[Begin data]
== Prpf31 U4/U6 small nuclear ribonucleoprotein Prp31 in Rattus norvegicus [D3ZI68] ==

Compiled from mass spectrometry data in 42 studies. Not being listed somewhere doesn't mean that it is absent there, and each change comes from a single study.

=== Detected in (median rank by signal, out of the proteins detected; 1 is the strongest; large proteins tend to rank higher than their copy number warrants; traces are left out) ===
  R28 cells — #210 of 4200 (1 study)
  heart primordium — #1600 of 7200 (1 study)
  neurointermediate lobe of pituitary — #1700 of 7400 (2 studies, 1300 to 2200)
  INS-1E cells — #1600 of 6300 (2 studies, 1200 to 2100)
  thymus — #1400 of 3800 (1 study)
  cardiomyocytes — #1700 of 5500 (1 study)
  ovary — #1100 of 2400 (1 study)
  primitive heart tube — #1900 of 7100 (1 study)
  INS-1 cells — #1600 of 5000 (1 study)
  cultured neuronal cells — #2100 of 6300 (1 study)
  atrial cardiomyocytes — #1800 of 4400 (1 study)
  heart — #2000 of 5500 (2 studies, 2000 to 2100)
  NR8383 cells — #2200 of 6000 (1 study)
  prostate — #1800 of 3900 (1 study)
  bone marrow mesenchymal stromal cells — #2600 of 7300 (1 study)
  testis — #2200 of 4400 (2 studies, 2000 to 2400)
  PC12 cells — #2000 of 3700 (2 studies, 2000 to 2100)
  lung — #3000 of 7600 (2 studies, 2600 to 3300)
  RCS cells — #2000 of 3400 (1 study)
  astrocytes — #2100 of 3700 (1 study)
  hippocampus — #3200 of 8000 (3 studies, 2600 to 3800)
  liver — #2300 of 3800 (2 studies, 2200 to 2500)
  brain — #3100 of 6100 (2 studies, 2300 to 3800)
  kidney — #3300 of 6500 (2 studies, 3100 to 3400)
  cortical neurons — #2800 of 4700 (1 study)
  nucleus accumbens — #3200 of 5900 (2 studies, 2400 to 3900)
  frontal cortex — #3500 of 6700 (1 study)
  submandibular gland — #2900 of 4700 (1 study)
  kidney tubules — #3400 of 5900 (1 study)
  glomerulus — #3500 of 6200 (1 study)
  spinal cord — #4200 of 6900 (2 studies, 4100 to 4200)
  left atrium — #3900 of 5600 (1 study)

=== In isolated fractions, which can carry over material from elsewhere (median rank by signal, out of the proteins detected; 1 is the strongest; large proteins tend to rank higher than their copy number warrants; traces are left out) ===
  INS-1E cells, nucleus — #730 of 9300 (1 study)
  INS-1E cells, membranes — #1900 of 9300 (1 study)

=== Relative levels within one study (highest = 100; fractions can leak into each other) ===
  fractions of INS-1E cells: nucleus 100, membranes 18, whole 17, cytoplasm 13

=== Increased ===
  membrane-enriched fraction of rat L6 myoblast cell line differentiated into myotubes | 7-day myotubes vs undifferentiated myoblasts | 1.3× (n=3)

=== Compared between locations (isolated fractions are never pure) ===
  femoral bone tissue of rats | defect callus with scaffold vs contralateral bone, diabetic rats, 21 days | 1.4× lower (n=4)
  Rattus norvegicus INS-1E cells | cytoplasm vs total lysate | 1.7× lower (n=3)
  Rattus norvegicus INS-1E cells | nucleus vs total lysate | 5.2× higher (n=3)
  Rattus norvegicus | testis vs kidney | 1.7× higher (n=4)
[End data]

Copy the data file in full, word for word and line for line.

== Prpf31 U4/U6 small nuclear ribonucleoprotein Prp31 in Rattus norvegicus [D3ZI68] ==

Compiled from mass spectrometry data in 42 studies. Not being listed somewhere doesn't mean that it is absent there, and each change comes from a single study.

=== Detected in (median rank by signal, out of the proteins detected; 1 is the strongest; large proteins tend to rank higher than their copy number warrants; traces are left out) ===
  R28 cells — #210 of 4200 (1 study)
  heart primordium — #1600 of 7200 (1 study)
  neurointermediate lobe of pituitary — #1700 of 7400 (2 studies, 1300 to 2200)
  INS-1E cells — #1600 of 6300 (2 studies, 1200 to 2100)
  thymus — #1400 of 3800 (1 study)
  cardiomyocytes — #1700 of 5500 (1 study)
  ovary — #1100 of 2400 (1 study)
  primitive heart tube — #1900 of 7100 (1 study)
  INS-1 cells — #1600 of 5000 (1 study)
  cultured neuronal cells — #2100 of 6300 (1 study)
  atrial cardiomyocytes — #1800 of 4400 (1 study)
  heart — #2000 of 5500 (2 studies, 2000 to 2100)
  NR8383 cells — #2200 of 6000 (1 study)
  prostate — #1800 of 3900 (1 study)
  bone marrow mesenchymal stromal cells — #2600 of 7300 (1 study)
  testis — #2200 of 4400 (2 studies, 2000 to 2400)
  PC12 cells — #2000 of 3700 (2 studies, 2000 to 2100)
  lung — #3000 of 7600 (2 studies, 2600 to 3300)
  RCS cells — #2000 of 3400 (1 study)
  astrocytes — #2100 of 3700 (1 study)
  hippocampus — #3200 of 8000 (3 studies, 2600 to 3800)
  liver — #2300 of 3800 (2 studies, 2200 to 2500)
  brain — #3100 of 6100 (2 studies, 2300 to 3800)
  kidney — #3300 of 6500 (2 studies, 3100 to 3400)
  cortical neurons — #2800 of 4700 (1 study)
  nucleus accumbens — #3200 of 5900 (2 studies, 2400 to 3900)
  frontal cortex — #3500 of 6700 (1 study)
  submandibular gland — #2900 of 4700 (1 study)
  kidney tubules — #3400 of 5900 (1 study)
  glomerulus — #3500 of 6200 (1 study)
  spinal cord — #4200 of 6900 (2 studies, 4100 to 4200)
  left atrium — #3900 of 5600 (1 study)

=== In isolated fractions, which can carry over material from elsewhere (median rank by signal, out of the proteins detected; 1 is the strongest; large proteins tend to rank higher than their copy number warrants; traces are left out) ===
  INS-1E cells, nucleus — #730 of 9300 (1 study)
  INS-1E cells, membranes — #1900 of 9300 (1 study)

=== Relative levels within one study (highest = 100; fractions can leak into each other) ===
  fractions of INS-1E cells: nucleus 100, membranes 18, whole 17, cytoplasm 13

=== Increased ===
  membrane-enriched fraction of rat L6 myoblast cell line differentiated into myotubes | 7-day myotubes vs undifferentiated myoblasts | 1.3× (n=3)

=== Compared between locations (isolated fractions are never pure) ===
  femoral bone tissue of rats | defect callus with scaffold vs contralateral bone, diabetic rats, 21 days | 1.4× lower (n=4)
  Rattus norvegicus INS-1E cells | cytoplasm vs total lysate | 1.7× lower (n=3)
  Rattus norvegicus INS-1E cells | nucleus vs total lysate | 5.2× higher (n=3)
  Rattus norvegicus | testis vs kidney | 1.7× higher (n=4)